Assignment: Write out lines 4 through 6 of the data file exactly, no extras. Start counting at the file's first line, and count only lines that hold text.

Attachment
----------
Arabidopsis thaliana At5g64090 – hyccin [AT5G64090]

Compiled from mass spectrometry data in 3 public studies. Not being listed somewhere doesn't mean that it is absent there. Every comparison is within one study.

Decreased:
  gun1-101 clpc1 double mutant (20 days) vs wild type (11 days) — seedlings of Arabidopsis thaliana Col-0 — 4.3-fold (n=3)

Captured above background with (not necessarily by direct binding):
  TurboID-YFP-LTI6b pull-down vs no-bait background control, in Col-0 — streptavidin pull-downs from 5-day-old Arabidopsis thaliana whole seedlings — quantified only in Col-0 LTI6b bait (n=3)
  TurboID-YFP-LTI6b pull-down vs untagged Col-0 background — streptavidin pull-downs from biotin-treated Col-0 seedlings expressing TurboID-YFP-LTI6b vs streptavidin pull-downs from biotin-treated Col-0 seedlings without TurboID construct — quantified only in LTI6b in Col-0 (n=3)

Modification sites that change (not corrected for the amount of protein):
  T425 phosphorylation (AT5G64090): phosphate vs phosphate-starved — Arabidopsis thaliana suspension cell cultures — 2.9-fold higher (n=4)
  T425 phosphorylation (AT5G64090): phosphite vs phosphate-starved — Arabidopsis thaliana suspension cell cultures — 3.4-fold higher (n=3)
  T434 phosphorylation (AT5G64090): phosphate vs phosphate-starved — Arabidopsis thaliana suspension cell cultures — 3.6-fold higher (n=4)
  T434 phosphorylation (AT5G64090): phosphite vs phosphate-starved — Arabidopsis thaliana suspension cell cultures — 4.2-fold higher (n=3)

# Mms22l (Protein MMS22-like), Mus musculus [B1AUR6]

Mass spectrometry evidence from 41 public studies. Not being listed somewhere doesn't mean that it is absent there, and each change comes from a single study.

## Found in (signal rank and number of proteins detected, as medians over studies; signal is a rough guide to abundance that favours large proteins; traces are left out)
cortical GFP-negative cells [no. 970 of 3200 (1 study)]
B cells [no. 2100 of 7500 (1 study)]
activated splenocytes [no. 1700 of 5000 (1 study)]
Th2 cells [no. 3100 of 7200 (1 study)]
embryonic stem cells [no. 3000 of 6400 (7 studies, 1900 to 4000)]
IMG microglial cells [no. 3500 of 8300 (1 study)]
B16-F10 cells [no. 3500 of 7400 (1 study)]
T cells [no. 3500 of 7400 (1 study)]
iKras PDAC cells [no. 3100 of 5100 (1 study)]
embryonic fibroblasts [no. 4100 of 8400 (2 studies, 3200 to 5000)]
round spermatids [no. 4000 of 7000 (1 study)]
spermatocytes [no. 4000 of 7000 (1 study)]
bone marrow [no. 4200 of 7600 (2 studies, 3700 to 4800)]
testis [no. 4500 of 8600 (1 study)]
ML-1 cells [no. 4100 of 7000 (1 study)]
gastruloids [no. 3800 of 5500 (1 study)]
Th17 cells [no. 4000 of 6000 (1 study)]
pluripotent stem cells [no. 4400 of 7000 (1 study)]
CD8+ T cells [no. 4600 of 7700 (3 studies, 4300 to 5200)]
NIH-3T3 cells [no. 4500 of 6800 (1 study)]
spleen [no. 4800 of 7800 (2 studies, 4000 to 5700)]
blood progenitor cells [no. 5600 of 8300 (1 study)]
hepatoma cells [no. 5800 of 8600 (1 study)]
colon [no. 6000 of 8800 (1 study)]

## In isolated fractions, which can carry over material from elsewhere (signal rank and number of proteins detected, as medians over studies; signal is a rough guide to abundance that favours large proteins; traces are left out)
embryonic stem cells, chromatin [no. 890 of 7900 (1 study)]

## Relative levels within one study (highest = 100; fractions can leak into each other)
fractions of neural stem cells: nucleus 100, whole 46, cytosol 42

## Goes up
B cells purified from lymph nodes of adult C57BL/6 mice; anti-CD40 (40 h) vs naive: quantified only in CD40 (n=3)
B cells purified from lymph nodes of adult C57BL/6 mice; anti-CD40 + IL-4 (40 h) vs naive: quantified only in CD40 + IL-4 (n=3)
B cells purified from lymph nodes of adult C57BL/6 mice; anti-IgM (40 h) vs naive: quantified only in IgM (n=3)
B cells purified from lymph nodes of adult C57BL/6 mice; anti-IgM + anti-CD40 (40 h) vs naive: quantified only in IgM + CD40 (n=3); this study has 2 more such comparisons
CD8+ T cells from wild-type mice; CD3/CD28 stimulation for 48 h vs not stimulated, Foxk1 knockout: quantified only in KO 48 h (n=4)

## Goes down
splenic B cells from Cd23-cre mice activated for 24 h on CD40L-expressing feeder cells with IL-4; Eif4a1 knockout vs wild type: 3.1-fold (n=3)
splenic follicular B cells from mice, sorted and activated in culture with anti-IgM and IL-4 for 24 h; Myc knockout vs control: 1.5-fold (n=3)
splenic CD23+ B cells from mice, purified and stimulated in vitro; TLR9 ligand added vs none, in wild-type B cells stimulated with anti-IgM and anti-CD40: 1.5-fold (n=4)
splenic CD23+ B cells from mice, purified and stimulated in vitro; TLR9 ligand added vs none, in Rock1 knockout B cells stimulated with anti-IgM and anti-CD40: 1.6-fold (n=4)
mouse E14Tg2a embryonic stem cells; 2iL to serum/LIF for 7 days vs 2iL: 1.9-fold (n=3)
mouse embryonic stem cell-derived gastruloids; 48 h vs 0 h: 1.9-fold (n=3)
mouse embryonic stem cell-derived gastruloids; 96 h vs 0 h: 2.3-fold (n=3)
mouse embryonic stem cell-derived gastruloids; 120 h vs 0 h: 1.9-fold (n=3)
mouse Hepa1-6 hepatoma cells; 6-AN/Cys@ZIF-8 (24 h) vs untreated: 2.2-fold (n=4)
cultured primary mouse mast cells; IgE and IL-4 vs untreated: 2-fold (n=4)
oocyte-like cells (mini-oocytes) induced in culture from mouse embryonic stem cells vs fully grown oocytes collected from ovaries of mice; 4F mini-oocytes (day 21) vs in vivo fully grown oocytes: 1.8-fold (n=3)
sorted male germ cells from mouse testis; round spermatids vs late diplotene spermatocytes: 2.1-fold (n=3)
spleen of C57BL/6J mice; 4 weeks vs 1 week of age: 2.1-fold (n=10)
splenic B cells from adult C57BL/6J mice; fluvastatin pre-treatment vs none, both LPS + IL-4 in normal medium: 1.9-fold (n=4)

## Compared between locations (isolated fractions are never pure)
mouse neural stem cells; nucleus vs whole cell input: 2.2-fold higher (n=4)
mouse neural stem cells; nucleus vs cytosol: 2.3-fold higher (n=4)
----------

  gun1-101 clpc1 double mutant (20 days) vs wild type (11 days) — seedlings of Arabidopsis thaliana Col-0 — 4.3-fold (n=3)

Captured above background with (not necessarily by direct binding):
  TurboID-YFP-LTI6b pull-down vs no-bait background control, in Col-0 — streptavidin pull-downs from 5-day-old Arabidopsis thaliana whole seedlings — quantified only in Col-0 LTI6b bait (n=3)